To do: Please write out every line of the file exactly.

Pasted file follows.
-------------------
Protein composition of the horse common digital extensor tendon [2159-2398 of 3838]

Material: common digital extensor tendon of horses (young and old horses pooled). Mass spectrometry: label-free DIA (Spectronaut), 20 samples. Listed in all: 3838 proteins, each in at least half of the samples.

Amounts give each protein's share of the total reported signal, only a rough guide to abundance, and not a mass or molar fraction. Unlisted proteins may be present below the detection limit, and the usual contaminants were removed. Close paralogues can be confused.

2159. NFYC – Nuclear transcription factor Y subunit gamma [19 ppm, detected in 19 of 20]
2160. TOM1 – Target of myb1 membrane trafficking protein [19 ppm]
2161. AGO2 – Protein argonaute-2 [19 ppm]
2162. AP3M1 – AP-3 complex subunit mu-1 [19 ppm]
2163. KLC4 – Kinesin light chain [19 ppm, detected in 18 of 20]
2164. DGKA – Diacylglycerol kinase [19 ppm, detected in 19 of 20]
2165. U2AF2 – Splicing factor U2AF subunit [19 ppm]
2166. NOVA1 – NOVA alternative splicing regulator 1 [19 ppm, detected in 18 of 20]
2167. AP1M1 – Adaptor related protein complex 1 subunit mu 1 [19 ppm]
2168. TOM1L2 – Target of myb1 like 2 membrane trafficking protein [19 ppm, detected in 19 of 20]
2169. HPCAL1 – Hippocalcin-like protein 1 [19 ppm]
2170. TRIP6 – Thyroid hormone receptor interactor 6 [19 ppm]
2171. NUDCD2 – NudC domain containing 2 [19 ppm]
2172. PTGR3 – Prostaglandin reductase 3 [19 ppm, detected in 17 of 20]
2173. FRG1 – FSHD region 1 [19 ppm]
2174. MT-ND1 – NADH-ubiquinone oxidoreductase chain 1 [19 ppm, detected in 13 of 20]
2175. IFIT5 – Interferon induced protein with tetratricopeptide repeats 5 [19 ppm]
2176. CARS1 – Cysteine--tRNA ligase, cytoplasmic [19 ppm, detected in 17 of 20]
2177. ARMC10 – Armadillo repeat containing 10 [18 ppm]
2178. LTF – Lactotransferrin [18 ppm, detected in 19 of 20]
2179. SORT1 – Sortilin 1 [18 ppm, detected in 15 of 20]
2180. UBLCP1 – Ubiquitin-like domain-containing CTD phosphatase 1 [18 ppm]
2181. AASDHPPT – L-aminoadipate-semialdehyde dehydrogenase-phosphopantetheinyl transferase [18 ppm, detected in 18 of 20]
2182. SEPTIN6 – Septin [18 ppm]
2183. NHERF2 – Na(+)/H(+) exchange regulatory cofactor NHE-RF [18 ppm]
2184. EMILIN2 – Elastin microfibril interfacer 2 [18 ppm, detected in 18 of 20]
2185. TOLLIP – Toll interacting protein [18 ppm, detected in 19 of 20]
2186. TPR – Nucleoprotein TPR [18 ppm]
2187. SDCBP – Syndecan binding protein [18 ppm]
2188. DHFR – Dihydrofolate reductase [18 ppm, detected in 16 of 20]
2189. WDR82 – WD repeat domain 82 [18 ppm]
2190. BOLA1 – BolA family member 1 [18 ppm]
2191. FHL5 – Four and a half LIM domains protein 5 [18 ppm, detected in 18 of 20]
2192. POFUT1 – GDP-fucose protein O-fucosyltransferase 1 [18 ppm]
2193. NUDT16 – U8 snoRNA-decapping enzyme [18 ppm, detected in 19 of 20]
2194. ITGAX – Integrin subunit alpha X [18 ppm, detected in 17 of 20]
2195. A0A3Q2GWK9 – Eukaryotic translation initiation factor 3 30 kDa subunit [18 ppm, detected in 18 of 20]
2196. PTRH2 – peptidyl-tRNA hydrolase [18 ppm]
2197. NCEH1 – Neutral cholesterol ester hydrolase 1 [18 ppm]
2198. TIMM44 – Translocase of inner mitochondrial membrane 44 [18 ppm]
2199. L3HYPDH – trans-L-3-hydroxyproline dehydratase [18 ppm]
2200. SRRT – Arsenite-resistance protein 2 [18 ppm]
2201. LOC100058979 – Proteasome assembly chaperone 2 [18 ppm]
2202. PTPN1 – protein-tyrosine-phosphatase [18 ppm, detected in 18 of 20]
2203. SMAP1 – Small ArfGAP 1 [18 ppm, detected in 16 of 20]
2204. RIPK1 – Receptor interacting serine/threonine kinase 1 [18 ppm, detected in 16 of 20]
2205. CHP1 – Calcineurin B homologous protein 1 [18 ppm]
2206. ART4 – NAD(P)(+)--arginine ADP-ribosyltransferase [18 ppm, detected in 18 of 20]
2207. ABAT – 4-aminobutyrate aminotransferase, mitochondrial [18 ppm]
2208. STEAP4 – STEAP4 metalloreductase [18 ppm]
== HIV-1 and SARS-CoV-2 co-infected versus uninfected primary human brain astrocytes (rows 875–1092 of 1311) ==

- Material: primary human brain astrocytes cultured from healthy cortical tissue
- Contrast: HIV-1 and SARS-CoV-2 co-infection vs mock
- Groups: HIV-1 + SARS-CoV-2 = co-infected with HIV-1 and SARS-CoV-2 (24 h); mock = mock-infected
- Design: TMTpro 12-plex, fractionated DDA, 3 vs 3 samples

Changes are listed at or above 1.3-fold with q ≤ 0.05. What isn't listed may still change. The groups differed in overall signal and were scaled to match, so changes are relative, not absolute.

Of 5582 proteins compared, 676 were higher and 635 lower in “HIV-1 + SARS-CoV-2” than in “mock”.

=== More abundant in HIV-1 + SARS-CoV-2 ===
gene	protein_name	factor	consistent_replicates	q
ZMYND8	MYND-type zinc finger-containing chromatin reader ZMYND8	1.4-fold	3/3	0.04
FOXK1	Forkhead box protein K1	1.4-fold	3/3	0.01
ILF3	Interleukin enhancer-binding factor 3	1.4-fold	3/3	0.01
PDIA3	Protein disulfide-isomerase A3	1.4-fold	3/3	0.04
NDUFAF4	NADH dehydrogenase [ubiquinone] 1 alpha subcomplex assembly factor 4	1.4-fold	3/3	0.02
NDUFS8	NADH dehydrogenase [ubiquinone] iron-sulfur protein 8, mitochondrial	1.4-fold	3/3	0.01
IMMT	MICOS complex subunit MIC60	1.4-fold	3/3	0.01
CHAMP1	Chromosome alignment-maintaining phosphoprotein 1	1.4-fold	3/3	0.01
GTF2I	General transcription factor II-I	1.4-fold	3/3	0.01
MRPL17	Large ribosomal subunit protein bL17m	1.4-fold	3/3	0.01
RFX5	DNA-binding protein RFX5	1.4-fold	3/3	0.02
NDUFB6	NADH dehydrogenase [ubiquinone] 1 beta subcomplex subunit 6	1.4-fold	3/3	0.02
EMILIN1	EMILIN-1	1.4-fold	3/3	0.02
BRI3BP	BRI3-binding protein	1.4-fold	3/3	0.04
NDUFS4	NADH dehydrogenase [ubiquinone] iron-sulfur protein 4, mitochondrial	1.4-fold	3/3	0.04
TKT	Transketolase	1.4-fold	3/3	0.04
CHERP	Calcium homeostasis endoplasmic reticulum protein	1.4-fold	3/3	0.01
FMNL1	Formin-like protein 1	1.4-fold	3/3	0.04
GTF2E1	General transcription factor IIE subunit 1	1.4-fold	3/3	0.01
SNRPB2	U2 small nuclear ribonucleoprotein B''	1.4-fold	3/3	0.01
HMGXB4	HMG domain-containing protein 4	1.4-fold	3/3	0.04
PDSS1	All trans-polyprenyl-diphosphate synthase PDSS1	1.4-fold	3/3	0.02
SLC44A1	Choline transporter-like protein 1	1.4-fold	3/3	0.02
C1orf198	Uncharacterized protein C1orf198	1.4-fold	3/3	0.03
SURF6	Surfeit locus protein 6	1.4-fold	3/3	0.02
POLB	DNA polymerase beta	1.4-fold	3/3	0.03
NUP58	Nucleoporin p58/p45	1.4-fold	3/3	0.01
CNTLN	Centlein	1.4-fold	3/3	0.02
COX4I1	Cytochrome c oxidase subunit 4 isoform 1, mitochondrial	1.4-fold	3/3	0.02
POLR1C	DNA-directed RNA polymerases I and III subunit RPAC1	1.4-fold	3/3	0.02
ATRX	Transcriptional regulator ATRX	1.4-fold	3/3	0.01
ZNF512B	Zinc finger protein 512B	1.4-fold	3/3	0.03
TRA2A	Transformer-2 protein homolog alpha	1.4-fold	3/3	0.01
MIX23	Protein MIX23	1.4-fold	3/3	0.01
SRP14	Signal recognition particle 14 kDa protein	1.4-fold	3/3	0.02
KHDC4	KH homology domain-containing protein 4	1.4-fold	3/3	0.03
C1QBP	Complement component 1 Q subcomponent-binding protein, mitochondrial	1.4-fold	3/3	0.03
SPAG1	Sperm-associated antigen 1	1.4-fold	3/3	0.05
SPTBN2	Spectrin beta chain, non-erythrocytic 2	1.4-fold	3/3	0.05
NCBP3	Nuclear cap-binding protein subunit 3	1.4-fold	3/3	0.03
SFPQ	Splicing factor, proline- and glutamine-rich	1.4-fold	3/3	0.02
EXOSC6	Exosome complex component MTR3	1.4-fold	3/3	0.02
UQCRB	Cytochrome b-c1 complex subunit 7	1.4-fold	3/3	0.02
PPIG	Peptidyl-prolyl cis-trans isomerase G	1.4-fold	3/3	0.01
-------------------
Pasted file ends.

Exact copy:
Protein composition of the horse common digital extensor tendon [2159-2398 of 3838]

Material: common digital extensor tendon of horses (young and old horses pooled). Mass spectrometry: label-free DIA (Spectronaut), 20 samples. Listed in all: 3838 proteins, each in at least half of the samples.

Amounts give each protein's share of the total reported signal, only a rough guide to abundance, and not a mass or molar fraction. Unlisted proteins may be present below the detection limit, and the usual contaminants were removed. Close paralogues can be confused.

2159. NFYC – Nuclear transcription factor Y subunit gamma [19 ppm, detected in 19 of 20]
2160. TOM1 – Target of myb1 membrane trafficking protein [19 ppm]
2161. AGO2 – Protein argonaute-2 [19 ppm]
2162. AP3M1 – AP-3 complex subunit mu-1 [19 ppm]
2163. KLC4 – Kinesin light chain [19 ppm, detected in 18 of 20]
2164. DGKA – Diacylglycerol kinase [19 ppm, detected in 19 of 20]
2165. U2AF2 – Splicing factor U2AF subunit [19 ppm]
2166. NOVA1 – NOVA alternative splicing regulator 1 [19 ppm, detected in 18 of 20]
2167. AP1M1 – Adaptor related protein complex 1 subunit mu 1 [19 ppm]
2168. TOM1L2 – Target of myb1 like 2 membrane trafficking protein [19 ppm, detected in 19 of 20]
2169. HPCAL1 – Hippocalcin-like protein 1 [19 ppm]
2170. TRIP6 – Thyroid hormone receptor interactor 6 [19 ppm]
2171. NUDCD2 – NudC domain containing 2 [19 ppm]
2172. PTGR3 – Prostaglandin reductase 3 [19 ppm, detected in 17 of 20]
2173. FRG1 – FSHD region 1 [19 ppm]
2174. MT-ND1 – NADH-ubiquinone oxidoreductase chain 1 [19 ppm, detected in 13 of 20]
2175. IFIT5 – Interferon induced protein with tetratricopeptide repeats 5 [19 ppm]
2176. CARS1 – Cysteine--tRNA ligase, cytoplasmic [19 ppm, detected in 17 of 20]
2177. ARMC10 – Armadillo repeat containing 10 [18 ppm]
2178. LTF – Lactotransferrin [18 ppm, detected in 19 of 20]
2179. SORT1 – Sortilin 1 [18 ppm, detected in 15 of 20]
2180. UBLCP1 – Ubiquitin-like domain-containing CTD phosphatase 1 [18 ppm]
2181. AASDHPPT – L-aminoadipate-semialdehyde dehydrogenase-phosphopantetheinyl transferase [18 ppm, detected in 18 of 20]
2182. SEPTIN6 – Septin [18 ppm]
2183. NHERF2 – Na(+)/H(+) exchange regulatory cofactor NHE-RF [18 ppm]
2184. EMILIN2 – Elastin microfibril interfacer 2 [18 ppm, detected in 18 of 20]
2185. TOLLIP – Toll interacting protein [18 ppm, detected in 19 of 20]
2186. TPR – Nucleoprotein TPR [18 ppm]
2187. SDCBP – Syndecan binding protein [18 ppm]
2188. DHFR – Dihydrofolate reductase [18 ppm, detected in 16 of 20]
2189. WDR82 – WD repeat domain 82 [18 ppm]
2190. BOLA1 – BolA family member 1 [18 ppm]
2191. FHL5 – Four and a half LIM domains protein 5 [18 ppm, detected in 18 of 20]
2192. POFUT1 – GDP-fucose protein O-fucosyltransferase 1 [18 ppm]
2193. NUDT16 – U8 snoRNA-decapping enzyme [18 ppm, detected in 19 of 20]
2194. ITGAX – Integrin subunit alpha X [18 ppm, detected in 17 of 20]
2195. A0A3Q2GWK9 – Eukaryotic translation initiation factor 3 30 kDa subunit [18 ppm, detected in 18 of 20]
2196. PTRH2 – peptidyl-tRNA hydrolase [18 ppm]
2197. NCEH1 – Neutral cholesterol ester hydrolase 1 [18 ppm]
2198. TIMM44 – Translocase of inner mitochondrial membrane 44 [18 ppm]
2199. L3HYPDH – trans-L-3-hydroxyproline dehydratase [18 ppm]
2200. SRRT – Arsenite-resistance protein 2 [18 ppm]
2201. LOC100058979 – Proteasome assembly chaperone 2 [18 ppm]
2202. PTPN1 – protein-tyrosine-phosphatase [18 ppm, detected in 18 of 20]
2203. SMAP1 – Small ArfGAP 1 [18 ppm, detected in 16 of 20]
2204. RIPK1 – Receptor interacting serine/threonine kinase 1 [18 ppm, detected in 16 of 20]
2205. CHP1 – Calcineurin B homologous protein 1 [18 ppm]
2206. ART4 – NAD(P)(+)--arginine ADP-ribosyltransferase [18 ppm, detected in 18 of 20]
2207. ABAT – 4-aminobutyrate aminotransferase, mitochondrial [18 ppm]
2208. STEAP4 – STEAP4 metalloreductase [18 ppm]
== HIV-1 and SARS-CoV-2 co-infected versus uninfected primary human brain astrocytes (rows 875–1092 of 1311) ==

- Material: primary human brain astrocytes cultured from healthy cortical tissue
- Contrast: HIV-1 and SARS-CoV-2 co-infection vs mock
- Groups: HIV-1 + SARS-CoV-2 = co-infected with HIV-1 and SARS-CoV-2 (24 h); mock = mock-infected
- Design: TMTpro 12-plex, fractionated DDA, 3 vs 3 samples

Changes are listed at or above 1.3-fold with q ≤ 0.05. What isn't listed may still change. The groups differed in overall signal and were scaled to match, so changes are relative, not absolute.

Of 5582 proteins compared, 676 were higher and 635 lower in “HIV-1 + SARS-CoV-2” than in “mock”.

=== More abundant in HIV-1 + SARS-CoV-2 ===
gene	protein_name	factor	consistent_replicates	q
ZMYND8	MYND-type zinc finger-containing chromatin reader ZMYND8	1.4-fold	3/3	0.04
FOXK1	Forkhead box protein K1	1.4-fold	3/3	0.01
ILF3	Interleukin enhancer-binding factor 3	1.4-fold	3/3	0.01
PDIA3	Protein disulfide-isomerase A3	1.4-fold	3/3	0.04
NDUFAF4	NADH dehydrogenase [ubiquinone] 1 alpha subcomplex assembly factor 4	1.4-fold	3/3	0.02
NDUFS8	NADH dehydrogenase [ubiquinone] iron-sulfur protein 8, mitochondrial	1.4-fold	3/3	0.01
IMMT	MICOS complex subunit MIC60	1.4-fold	3/3	0.01
CHAMP1	Chromosome alignment-maintaining phosphoprotein 1	1.4-fold	3/3	0.01
GTF2I	General transcription factor II-I	1.4-fold	3/3	0.01
MRPL17	Large ribosomal subunit protein bL17m	1.4-fold	3/3	0.01
RFX5	DNA-binding protein RFX5	1.4-fold	3/3	0.02
NDUFB6	NADH dehydrogenase [ubiquinone] 1 beta subcomplex subunit 6	1.4-fold	3/3	0.02
EMILIN1	EMILIN-1	1.4-fold	3/3	0.02
BRI3BP	BRI3-binding protein	1.4-fold	3/3	0.04
NDUFS4	NADH dehydrogenase [ubiquinone] iron-sulfur protein 4, mitochondrial	1.4-fold	3/3	0.04
TKT	Transketolase	1.4-fold	3/3	0.04
CHERP	Calcium homeostasis endoplasmic reticulum protein	1.4-fold	3/3	0.01
FMNL1	Formin-like protein 1	1.4-fold	3/3	0.04
GTF2E1	General transcription factor IIE subunit 1	1.4-fold	3/3	0.01
SNRPB2	U2 small nuclear ribonucleoprotein B''	1.4-fold	3/3	0.01
HMGXB4	HMG domain-containing protein 4	1.4-fold	3/3	0.04
PDSS1	All trans-polyprenyl-diphosphate synthase PDSS1	1.4-fold	3/3	0.02
SLC44A1	Choline transporter-like protein 1	1.4-fold	3/3	0.02
C1orf198	Uncharacterized protein C1orf198	1.4-fold	3/3	0.03
SURF6	Surfeit locus protein 6	1.4-fold	3/3	0.02
POLB	DNA polymerase beta	1.4-fold	3/3	0.03
NUP58	Nucleoporin p58/p45	1.4-fold	3/3	0.01
CNTLN	Centlein	1.4-fold	3/3	0.02
COX4I1	Cytochrome c oxidase subunit 4 isoform 1, mitochondrial	1.4-fold	3/3	0.02
POLR1C	DNA-directed RNA polymerases I and III subunit RPAC1	1.4-fold	3/3	0.02
ATRX	Transcriptional regulator ATRX	1.4-fold	3/3	0.01
ZNF512B	Zinc finger protein 512B	1.4-fold	3/3	0.03
TRA2A	Transformer-2 protein homolog alpha	1.4-fold	3/3	0.01
MIX23	Protein MIX23	1.4-fold	3/3	0.01
SRP14	Signal recognition particle 14 kDa protein	1.4-fold	3/3	0.02
KHDC4	KH homology domain-containing protein 4	1.4-fold	3/3	0.03
C1QBP	Complement component 1 Q subcomponent-binding protein, mitochondrial	1.4-fold	3/3	0.03
SPAG1	Sperm-associated antigen 1	1.4-fold	3/3	0.05
SPTBN2	Spectrin beta chain, non-erythrocytic 2	1.4-fold	3/3	0.05
NCBP3	Nuclear cap-binding protein subunit 3	1.4-fold	3/3	0.03
SFPQ	Splicing factor, proline- and glutamine-rich	1.4-fold	3/3	0.02
EXOSC6	Exosome complex component MTR3	1.4-fold	3/3	0.02
UQCRB	Cytochrome b-c1 complex subunit 7	1.4-fold	3/3	0.02
PPIG	Peptidyl-prolyl cis-trans isomerase G	1.4-fold	3/3	0.01